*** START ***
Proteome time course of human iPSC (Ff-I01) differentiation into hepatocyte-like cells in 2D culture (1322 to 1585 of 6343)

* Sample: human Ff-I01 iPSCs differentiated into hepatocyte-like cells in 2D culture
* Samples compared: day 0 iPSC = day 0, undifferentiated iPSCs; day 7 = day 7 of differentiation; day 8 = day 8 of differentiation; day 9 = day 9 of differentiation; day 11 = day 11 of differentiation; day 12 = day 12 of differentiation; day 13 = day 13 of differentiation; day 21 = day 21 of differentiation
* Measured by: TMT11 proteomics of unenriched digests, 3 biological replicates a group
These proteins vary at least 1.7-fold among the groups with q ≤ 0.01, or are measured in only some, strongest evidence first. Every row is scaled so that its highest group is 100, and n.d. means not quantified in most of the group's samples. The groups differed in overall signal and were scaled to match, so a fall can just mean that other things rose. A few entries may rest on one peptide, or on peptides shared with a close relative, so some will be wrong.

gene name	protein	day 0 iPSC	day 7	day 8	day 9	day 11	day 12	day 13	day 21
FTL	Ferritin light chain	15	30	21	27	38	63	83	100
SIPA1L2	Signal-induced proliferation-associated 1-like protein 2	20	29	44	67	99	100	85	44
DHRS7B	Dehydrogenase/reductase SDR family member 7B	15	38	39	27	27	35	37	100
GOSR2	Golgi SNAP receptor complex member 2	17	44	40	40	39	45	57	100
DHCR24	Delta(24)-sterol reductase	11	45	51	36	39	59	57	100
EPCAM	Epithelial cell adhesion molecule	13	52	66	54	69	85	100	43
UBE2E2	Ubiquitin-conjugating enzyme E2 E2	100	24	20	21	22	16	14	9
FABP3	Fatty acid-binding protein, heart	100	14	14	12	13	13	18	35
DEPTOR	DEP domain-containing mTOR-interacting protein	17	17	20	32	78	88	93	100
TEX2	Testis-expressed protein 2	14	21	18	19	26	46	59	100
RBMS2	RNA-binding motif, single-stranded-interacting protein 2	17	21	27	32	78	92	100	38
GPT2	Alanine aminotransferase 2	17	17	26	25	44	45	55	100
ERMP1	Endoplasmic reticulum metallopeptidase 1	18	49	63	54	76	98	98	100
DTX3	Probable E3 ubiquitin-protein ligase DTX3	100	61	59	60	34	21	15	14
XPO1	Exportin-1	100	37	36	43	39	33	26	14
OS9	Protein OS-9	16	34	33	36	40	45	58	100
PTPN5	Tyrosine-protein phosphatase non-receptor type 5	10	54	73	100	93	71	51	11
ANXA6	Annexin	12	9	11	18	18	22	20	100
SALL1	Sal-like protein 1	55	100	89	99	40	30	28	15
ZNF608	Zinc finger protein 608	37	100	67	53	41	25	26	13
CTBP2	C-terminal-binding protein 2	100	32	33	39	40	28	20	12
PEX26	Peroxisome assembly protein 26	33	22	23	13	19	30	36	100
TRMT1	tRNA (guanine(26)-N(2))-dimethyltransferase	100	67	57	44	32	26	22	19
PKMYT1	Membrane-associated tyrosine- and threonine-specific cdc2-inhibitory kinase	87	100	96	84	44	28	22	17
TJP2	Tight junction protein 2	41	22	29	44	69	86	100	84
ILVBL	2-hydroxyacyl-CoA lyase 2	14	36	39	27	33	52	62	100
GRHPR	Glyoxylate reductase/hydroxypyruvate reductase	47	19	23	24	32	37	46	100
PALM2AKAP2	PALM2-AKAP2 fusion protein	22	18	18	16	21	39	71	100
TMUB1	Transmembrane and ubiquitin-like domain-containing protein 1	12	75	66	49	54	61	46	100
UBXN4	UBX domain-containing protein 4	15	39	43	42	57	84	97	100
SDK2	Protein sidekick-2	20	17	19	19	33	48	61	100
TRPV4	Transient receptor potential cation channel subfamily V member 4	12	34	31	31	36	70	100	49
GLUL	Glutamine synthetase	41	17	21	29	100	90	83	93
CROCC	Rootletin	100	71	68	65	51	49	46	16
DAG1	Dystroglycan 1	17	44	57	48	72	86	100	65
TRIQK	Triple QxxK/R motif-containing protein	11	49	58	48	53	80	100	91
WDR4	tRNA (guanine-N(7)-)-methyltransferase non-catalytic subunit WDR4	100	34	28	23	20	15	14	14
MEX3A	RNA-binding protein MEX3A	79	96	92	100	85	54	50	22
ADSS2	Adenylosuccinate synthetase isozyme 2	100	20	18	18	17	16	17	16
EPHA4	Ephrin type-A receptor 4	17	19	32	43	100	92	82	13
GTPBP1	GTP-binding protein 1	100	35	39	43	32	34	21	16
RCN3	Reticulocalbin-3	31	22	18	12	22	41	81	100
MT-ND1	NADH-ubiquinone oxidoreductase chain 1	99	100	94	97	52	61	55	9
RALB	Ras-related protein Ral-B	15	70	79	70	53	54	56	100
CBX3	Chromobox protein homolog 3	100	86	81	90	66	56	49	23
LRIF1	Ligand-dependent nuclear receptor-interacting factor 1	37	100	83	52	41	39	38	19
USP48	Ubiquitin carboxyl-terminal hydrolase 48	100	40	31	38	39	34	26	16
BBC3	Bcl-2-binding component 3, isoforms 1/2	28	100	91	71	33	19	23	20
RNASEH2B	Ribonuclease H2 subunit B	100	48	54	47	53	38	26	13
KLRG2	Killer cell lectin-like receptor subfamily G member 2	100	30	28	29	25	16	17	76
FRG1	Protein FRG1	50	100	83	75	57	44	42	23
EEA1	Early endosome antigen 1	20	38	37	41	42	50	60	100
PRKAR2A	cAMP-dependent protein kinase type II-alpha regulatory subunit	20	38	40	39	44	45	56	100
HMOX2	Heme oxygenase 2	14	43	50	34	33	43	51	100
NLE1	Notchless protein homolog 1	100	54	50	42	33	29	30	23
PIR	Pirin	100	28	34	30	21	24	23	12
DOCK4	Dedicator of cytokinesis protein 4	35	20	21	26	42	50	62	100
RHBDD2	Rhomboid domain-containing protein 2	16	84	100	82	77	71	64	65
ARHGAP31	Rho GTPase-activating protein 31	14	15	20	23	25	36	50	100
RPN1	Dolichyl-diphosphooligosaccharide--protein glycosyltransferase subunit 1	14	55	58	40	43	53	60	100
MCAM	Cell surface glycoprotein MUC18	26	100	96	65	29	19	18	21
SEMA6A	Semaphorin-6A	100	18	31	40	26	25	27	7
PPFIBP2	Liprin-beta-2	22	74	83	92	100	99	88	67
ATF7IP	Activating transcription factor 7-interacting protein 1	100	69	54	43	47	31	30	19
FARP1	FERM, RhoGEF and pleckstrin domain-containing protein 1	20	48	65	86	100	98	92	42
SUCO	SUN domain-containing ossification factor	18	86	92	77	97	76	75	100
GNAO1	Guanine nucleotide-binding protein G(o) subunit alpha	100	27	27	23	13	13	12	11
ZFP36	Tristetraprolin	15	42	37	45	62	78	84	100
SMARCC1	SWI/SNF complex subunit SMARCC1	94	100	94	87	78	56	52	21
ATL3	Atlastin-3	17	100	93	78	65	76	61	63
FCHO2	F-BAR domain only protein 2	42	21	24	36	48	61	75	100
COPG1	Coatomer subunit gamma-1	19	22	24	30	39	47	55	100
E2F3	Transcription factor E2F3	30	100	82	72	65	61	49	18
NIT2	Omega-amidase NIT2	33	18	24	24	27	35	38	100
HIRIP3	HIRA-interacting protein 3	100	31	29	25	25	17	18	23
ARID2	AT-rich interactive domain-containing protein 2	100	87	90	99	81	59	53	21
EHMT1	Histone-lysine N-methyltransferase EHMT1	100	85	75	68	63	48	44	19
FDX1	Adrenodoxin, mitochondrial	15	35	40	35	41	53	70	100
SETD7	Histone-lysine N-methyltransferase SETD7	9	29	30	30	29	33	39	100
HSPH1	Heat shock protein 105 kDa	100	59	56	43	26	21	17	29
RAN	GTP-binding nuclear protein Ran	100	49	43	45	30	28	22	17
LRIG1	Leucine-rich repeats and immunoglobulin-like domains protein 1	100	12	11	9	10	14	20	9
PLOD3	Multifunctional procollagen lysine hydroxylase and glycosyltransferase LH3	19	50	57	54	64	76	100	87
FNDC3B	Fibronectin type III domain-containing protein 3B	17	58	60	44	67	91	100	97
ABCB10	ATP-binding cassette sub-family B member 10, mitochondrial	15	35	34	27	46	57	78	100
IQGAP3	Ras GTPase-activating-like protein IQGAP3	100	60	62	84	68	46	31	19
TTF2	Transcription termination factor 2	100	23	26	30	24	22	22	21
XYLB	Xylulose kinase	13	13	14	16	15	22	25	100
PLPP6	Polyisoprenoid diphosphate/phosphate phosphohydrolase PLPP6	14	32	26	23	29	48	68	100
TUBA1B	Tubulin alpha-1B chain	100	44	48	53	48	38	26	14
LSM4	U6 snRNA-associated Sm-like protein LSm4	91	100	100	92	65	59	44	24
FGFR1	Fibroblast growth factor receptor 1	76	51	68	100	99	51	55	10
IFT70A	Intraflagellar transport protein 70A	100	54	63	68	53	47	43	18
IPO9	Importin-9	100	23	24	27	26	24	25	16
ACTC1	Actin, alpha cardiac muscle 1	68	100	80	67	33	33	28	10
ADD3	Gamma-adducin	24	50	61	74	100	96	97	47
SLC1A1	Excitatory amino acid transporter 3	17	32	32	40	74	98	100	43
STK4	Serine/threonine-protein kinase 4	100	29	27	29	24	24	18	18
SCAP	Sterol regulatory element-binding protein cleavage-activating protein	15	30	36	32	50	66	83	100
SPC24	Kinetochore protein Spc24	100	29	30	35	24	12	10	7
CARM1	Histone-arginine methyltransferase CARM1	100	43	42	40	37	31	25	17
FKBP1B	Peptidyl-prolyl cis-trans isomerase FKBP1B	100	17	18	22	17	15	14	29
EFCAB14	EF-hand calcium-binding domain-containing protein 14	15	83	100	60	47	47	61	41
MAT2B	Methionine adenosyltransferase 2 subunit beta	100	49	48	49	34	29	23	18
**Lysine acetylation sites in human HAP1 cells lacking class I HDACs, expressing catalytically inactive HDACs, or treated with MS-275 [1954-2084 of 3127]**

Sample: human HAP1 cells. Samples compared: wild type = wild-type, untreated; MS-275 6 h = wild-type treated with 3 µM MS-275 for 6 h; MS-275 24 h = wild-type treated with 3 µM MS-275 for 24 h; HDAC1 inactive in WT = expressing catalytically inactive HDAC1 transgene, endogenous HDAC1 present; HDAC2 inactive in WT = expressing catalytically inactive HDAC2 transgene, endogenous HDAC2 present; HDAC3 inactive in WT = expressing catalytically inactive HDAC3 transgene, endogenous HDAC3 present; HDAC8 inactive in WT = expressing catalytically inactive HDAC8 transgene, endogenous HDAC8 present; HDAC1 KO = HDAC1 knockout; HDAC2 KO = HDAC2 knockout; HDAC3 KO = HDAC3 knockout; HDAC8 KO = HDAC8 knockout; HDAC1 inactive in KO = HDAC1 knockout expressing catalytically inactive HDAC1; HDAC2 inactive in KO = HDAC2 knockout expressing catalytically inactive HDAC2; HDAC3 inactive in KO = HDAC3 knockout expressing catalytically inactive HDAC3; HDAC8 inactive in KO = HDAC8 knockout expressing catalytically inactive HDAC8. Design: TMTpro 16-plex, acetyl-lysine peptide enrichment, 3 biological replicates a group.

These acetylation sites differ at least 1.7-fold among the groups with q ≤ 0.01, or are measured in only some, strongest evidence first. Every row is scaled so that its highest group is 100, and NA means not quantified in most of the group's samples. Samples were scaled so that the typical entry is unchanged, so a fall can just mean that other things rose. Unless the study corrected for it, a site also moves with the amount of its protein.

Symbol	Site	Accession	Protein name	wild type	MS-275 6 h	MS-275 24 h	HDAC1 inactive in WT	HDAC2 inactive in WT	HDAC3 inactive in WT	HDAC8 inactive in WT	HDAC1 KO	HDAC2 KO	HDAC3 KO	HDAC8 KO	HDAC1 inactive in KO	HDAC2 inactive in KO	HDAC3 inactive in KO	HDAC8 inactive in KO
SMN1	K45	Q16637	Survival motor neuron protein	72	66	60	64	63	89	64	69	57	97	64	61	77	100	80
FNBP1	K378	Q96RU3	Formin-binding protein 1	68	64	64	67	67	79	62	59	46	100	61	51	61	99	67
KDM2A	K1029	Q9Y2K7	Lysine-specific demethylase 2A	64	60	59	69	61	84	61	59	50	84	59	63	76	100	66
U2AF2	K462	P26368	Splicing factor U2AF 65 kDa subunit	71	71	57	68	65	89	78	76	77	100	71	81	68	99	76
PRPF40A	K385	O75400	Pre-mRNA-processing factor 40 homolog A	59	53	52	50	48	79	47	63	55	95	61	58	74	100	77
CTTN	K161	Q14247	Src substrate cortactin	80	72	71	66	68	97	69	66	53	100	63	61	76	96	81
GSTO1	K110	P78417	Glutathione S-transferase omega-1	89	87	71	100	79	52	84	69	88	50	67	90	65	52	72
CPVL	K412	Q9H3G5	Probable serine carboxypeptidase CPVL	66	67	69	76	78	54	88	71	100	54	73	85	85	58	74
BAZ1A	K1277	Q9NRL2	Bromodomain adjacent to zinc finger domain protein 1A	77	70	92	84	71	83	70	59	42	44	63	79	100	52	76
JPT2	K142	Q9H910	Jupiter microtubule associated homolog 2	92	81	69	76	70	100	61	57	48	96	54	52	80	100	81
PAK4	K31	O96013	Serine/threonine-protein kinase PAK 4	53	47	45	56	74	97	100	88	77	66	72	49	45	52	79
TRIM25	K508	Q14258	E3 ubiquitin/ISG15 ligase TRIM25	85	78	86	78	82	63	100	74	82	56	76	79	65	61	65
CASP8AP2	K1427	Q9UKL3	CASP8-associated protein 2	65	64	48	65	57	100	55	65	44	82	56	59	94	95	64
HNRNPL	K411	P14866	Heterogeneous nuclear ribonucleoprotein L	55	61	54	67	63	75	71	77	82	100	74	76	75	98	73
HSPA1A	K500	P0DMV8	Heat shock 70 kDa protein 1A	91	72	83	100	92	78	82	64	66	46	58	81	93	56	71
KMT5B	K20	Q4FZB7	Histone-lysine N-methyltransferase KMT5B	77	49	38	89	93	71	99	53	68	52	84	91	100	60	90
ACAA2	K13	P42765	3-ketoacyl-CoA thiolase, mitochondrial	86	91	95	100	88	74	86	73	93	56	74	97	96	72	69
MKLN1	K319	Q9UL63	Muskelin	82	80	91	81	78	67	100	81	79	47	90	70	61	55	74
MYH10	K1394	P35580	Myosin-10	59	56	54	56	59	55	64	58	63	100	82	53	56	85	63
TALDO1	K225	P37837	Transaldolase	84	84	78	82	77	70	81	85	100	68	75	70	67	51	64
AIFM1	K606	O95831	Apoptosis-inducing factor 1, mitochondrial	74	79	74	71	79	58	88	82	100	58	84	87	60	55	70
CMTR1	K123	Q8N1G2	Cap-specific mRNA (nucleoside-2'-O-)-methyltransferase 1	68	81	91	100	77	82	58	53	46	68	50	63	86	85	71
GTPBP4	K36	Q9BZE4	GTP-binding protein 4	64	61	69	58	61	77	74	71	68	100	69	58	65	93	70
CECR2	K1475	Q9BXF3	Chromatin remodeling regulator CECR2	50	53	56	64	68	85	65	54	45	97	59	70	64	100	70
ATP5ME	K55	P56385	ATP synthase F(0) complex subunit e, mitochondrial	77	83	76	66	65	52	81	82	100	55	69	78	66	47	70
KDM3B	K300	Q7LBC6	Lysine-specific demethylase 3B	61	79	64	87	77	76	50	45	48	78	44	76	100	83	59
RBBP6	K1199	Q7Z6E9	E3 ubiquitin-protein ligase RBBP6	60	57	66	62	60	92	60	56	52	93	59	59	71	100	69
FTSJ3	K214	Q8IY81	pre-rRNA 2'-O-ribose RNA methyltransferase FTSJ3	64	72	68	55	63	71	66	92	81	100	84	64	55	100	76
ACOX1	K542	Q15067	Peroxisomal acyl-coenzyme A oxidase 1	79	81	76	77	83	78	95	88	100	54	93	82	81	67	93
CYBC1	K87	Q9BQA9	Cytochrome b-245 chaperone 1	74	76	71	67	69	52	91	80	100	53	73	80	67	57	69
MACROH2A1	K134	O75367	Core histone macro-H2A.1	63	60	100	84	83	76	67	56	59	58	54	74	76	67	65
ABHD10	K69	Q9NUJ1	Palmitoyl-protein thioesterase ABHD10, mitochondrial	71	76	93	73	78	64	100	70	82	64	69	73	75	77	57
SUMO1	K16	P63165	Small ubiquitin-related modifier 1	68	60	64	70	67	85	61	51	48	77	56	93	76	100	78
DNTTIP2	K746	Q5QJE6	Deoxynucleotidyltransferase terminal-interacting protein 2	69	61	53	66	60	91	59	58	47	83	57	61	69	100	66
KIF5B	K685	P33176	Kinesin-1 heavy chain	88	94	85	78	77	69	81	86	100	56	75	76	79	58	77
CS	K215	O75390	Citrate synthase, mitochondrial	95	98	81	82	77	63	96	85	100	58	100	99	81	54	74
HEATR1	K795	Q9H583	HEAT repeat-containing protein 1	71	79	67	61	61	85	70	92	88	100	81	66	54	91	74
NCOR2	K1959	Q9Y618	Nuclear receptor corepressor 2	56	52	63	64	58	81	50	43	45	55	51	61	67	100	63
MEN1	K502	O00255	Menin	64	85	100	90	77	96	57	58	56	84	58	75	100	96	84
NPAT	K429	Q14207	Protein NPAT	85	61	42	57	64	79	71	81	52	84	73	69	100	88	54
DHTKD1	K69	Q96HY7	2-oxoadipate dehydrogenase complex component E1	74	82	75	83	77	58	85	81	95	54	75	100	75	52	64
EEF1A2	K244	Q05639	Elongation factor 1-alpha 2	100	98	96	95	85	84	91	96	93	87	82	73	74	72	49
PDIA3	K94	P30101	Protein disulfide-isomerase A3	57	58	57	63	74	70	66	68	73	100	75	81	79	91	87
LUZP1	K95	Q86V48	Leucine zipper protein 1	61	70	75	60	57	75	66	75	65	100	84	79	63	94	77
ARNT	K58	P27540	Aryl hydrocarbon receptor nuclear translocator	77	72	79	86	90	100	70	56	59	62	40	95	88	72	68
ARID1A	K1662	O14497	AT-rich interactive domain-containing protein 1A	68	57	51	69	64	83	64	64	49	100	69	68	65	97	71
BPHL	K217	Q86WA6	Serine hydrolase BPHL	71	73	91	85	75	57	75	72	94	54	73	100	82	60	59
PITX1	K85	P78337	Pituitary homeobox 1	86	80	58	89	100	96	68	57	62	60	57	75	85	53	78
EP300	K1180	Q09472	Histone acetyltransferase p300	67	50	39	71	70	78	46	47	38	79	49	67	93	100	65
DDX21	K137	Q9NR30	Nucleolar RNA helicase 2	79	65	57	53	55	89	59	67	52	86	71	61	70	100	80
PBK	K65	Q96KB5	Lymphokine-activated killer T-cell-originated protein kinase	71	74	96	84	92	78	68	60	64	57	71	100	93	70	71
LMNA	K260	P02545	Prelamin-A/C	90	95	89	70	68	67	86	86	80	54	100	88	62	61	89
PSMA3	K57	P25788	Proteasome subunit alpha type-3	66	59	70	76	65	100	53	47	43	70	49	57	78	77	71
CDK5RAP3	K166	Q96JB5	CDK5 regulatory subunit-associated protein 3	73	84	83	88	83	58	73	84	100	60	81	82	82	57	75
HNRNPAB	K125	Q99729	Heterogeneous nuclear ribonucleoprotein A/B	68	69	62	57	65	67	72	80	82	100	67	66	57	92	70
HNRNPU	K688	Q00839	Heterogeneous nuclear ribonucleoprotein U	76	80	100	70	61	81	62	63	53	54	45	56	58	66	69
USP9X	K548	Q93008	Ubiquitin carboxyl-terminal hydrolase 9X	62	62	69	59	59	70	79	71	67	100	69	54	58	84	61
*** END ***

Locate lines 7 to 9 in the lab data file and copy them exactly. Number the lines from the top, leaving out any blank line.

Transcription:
FTL	Ferritin light chain	15	30	21	27	38	63	83	100
SIPA1L2	Signal-induced proliferation-associated 1-like protein 2	20	29	44	67	99	100	85	44
DHRS7B	Dehydrogenase/reductase SDR family member 7B	15	38	39	27	27	35	37	100